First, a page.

The October issue of Freeskier is currently available on newsstands and via iTunes. While it’s making the rounds, we thought we’d give you a sneak peek at the Epics photo gallery featured inside. For more on the seven images above, be sure to read each of the photographers’ blurbs below.
Image 1: Reuben Krabbe on Dave Treadway
“Shooting with Dave Treadway is always an adventure; you simply never shoot in places you expect to find good skiing. This inbounds spine leads to a near closeout with huge consequences, a line you have to ski with full confidence. Though it was the end of a big day of shooting he skied it with classic, coastal big-mountain style.”
Image 2: Erik Seo on John Ware
“Halfway through the season a twenty-year storm dropped three feet of snow along the Atlantic coast. But with the rain and warm air forecast for the East, and a storm possibly moving into Minnesota, Tom Wallisch, Tim McChesney, John Ware, Kyle Decker and I met up in Cleveland, Ohio, right in the middle. We weren’t sure where to go, so we waited to make a decision based on the weather. The forecast started out calling for a little rain, but not a deal breaker, so we hit I-90, headed east.
“Along the way we found ourselves in Pawtucket, RI and came across these angled I-beams with a slush pit for an in-run, next to a busy street. Not the best combination but since we were expecting a quick bust we figured we’d give it a go anyway. Either we’d get a shot quick and bounce, or we’d get kicked out quick. After one of the scariest looking falls I’ve seen in a long time, Ware got his trick and we moved on to feature three of the day.”
Image 3: Reuben Krabbe on Mark Drebit
“The very first ski photography competition I entered was wild, with road closures, insane avalanche conditions and frigid temperatures. I spent the week living in a van—many of the days I wasn’t warm until half a day of skiing was done. This photo is from 8 a.m. after a frozen night in the van. We tried for a sunrise park shoot, but a storm moved in, so we played on snow gun hills instead.”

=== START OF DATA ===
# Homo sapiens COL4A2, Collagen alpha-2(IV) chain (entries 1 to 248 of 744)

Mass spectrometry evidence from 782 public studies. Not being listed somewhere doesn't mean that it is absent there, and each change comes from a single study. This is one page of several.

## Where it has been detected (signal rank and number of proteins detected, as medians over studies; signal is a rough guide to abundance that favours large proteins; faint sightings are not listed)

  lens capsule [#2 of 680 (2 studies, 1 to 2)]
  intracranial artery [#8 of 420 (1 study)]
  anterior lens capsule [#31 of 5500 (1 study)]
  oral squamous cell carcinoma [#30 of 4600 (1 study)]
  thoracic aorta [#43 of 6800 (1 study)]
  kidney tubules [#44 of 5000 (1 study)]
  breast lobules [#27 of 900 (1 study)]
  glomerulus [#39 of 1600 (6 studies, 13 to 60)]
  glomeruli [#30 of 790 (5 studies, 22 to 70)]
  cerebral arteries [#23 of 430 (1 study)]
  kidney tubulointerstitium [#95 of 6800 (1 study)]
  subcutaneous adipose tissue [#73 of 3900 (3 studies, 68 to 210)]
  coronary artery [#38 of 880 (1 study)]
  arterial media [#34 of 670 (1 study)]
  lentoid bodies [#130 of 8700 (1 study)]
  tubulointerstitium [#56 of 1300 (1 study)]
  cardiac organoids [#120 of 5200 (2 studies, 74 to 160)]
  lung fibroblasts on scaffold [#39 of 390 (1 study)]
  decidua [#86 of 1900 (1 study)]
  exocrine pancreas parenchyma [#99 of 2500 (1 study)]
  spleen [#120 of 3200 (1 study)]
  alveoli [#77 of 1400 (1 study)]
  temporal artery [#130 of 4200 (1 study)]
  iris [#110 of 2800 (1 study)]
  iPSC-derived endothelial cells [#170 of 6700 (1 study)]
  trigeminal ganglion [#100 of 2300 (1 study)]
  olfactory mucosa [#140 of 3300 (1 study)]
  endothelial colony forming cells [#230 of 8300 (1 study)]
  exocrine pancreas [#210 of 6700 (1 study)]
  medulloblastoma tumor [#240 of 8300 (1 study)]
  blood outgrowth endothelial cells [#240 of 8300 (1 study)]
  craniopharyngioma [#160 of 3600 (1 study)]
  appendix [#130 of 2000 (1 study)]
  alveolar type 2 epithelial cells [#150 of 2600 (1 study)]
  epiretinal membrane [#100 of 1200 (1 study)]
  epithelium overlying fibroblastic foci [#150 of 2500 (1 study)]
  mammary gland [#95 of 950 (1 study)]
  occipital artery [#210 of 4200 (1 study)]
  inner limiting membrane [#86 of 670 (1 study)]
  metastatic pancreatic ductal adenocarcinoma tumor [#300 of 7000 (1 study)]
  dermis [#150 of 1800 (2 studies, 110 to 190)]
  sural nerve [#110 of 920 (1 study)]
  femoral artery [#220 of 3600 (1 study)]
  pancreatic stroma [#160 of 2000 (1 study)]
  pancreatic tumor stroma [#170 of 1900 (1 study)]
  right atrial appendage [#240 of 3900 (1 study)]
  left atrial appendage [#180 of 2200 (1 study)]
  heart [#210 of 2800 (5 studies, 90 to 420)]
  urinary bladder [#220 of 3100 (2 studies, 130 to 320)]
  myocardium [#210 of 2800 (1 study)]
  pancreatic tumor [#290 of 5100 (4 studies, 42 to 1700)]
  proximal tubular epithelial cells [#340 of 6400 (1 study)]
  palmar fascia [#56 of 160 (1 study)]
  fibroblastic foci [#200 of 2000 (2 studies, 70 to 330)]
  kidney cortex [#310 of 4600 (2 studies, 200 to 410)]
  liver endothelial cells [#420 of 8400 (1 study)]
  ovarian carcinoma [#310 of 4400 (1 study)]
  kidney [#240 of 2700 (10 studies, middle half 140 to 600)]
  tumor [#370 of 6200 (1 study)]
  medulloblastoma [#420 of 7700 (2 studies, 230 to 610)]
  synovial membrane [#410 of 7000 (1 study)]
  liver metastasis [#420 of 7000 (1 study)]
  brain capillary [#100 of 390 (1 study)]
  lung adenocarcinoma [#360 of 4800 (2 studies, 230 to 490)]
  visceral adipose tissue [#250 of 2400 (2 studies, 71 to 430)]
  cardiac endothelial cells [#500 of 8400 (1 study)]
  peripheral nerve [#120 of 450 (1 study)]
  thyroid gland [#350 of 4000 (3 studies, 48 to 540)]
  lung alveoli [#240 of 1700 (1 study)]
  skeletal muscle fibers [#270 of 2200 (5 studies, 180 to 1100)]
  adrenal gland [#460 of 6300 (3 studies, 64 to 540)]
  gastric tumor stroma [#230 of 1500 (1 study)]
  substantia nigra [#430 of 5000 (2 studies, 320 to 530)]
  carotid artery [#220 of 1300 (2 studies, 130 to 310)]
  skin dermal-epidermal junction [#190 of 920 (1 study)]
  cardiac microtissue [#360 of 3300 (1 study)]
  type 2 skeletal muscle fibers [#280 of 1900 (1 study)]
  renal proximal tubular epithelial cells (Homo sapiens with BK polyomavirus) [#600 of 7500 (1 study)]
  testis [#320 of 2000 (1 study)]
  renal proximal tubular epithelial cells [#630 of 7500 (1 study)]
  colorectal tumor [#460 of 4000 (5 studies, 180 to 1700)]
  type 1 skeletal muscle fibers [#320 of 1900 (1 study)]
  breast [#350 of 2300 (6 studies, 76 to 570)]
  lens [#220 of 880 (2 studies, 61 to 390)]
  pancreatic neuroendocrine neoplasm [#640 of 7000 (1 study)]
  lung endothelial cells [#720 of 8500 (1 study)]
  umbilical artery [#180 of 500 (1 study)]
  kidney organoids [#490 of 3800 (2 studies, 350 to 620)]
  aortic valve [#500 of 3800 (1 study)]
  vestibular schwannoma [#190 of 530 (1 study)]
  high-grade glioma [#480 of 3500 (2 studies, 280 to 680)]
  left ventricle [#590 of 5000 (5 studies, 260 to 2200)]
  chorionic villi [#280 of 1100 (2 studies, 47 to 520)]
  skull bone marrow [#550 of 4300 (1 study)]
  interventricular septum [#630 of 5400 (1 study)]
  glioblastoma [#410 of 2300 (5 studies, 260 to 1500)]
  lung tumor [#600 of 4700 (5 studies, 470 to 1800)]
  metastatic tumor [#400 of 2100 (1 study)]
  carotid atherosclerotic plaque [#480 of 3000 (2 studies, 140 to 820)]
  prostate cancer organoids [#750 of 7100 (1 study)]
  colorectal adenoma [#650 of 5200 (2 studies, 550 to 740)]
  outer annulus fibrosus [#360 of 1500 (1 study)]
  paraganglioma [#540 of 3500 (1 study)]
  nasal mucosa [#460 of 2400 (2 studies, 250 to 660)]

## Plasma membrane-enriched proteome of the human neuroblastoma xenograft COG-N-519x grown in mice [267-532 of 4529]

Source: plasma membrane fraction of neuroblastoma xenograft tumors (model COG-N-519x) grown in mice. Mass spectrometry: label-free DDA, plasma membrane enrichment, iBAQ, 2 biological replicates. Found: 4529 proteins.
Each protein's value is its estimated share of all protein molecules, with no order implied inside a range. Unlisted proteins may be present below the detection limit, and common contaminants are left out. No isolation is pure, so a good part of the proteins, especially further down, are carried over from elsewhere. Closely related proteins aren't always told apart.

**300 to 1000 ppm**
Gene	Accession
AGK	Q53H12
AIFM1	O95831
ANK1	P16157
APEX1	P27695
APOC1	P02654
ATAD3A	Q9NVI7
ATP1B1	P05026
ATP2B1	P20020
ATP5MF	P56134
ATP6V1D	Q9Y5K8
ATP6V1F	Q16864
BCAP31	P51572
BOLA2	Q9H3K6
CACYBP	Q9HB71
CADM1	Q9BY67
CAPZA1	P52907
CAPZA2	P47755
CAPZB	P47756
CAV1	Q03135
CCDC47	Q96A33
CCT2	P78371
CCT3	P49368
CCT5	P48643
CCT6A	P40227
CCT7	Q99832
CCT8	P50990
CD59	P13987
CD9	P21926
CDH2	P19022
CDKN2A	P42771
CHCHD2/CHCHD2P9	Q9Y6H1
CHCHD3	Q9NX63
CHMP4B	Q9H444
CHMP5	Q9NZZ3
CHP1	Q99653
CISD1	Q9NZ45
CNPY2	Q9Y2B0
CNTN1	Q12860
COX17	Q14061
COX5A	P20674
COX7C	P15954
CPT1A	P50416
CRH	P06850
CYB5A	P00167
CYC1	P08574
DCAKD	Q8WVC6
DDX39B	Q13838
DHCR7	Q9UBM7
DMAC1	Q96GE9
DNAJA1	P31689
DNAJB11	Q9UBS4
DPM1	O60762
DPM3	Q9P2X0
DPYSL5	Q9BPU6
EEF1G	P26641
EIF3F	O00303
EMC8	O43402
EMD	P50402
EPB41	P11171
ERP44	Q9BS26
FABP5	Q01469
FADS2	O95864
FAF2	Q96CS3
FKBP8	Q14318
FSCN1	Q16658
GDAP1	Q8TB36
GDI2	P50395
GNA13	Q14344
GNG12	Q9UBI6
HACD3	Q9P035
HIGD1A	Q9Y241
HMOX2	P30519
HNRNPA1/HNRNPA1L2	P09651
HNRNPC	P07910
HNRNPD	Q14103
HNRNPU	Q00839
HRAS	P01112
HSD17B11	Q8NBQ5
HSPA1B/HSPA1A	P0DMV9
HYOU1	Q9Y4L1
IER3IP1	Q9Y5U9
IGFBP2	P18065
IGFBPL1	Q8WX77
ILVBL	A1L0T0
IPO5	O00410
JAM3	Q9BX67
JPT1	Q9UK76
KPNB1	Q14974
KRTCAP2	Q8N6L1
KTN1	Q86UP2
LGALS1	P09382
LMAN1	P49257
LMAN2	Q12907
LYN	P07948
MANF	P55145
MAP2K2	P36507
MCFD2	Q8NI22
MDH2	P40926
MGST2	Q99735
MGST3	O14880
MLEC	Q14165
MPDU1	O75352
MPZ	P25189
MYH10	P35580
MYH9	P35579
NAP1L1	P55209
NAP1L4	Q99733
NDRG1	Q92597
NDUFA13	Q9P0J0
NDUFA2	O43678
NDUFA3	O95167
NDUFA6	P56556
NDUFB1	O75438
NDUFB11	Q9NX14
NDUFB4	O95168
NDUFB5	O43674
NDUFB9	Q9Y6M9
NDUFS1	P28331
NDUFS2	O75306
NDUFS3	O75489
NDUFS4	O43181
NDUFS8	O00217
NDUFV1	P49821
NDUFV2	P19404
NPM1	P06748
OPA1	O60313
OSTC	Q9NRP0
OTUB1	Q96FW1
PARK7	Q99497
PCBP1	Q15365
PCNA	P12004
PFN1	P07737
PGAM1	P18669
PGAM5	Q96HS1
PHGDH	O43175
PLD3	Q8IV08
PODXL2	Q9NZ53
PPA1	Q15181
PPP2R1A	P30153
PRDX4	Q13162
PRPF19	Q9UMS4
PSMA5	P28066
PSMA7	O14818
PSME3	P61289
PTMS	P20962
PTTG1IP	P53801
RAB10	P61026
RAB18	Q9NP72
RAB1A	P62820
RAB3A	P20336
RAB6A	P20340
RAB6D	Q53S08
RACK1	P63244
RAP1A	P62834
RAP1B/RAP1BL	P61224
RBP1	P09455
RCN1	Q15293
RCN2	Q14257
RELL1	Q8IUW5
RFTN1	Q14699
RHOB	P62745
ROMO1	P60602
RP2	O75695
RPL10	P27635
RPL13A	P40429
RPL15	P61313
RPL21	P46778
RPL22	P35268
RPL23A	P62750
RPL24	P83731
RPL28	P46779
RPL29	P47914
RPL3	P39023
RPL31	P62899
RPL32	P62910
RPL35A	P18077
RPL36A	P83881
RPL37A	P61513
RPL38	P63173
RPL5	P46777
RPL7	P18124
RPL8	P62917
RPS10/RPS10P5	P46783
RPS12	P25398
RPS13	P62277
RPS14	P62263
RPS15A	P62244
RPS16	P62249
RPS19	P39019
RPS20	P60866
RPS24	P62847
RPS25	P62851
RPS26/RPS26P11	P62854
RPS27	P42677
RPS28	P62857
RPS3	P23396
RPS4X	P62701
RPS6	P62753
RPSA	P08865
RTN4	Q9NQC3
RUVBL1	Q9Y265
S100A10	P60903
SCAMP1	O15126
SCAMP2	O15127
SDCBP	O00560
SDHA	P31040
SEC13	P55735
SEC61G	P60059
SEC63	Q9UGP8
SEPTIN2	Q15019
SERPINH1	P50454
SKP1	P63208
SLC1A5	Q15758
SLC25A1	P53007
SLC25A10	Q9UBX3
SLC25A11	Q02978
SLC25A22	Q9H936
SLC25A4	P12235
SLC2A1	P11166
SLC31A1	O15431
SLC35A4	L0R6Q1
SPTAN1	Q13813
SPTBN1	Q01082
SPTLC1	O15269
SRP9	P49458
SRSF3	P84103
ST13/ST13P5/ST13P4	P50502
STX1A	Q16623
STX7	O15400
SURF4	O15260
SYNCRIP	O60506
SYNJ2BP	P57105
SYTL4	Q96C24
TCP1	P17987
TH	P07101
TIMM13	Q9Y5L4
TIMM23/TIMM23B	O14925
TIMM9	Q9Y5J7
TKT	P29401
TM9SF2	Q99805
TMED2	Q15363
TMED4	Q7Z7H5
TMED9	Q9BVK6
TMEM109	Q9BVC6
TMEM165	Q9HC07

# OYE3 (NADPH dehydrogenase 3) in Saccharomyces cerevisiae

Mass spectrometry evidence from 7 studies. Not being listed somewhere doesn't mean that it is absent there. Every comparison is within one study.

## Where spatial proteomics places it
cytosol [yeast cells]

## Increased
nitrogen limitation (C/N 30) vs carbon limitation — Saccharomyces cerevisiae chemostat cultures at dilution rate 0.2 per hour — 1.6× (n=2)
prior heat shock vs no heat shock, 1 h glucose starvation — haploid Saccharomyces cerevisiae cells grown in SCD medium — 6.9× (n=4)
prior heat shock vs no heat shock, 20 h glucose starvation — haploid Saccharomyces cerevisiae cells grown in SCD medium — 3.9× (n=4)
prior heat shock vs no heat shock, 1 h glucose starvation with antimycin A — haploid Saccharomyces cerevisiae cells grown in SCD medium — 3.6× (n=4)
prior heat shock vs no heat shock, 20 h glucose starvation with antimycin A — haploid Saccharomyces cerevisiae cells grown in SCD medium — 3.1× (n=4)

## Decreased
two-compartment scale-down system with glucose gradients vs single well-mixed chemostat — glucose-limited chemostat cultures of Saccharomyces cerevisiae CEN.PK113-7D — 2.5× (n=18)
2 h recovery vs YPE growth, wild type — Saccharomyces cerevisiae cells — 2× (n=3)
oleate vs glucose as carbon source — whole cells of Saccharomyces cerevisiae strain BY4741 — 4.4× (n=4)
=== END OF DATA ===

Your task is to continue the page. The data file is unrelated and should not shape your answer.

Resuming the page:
Image 4: Oskar Enander on Wille Lindberg
“I fully tore my Achilles tendon in February, so my winter shooting season was very short. At the end of March, when I was still on crutches and far from recovered, I started to talk to Wille and a few other riders about trying to do a heli session around Haslital.
“The logistics were a bit different with my injury. I had to sit in the heli all the time, but it all turned out really well, much thanks to some great riding from Wille and the others.”
Image 5: Pally Learmond on Oscar Scherlin
“I’ve known Oscar for a few years now, but until this past winter our paths had only crossed at big park shoots and competitions. It was a welcome change to have him along on a Legs of Steel film trip to Davos, Switzerland and to see him bring his skills into the backcountry. Not only has he matured into a top guy to have around, but also I’ll admit his great work ethic had the whole crew surprised. His hunger to get as many shots in the couple of days he spent with us was infectious. He flaunted his natural ability by bagging several shots during two big booter sessions and with this big 360 on a natural step down that we hit late on one of the days. Everyone at LOS is stoked to have him on the crew and to shoot with him again next year.”
Image 6: Christopher Baldwin on Clayton Vila
“Clayton was on some shit this year. He’s on a mission to take our jobs. He filmed one of the best ski segments ever. He tells the filmers where to set up and films better than half of them. He edited his opening part for Stept Productions’ Mutiny. Next he is gonna be telling me where to put my strobes and hitting the timer as he drops. If the people at GoPro were to sponsor this kid we would never see him again except for in some rad edits online.”
Image 7: Wille-Petteri Mååtå on Oskari Raitanen
“Oskari is best known for his ability to ride rails. Less known is the fact that he is pretty damn good on jumps too. Gaps like this one in Estonia are no big deal for Oskari, even though the gap was quite big and the building used to be a morgue.”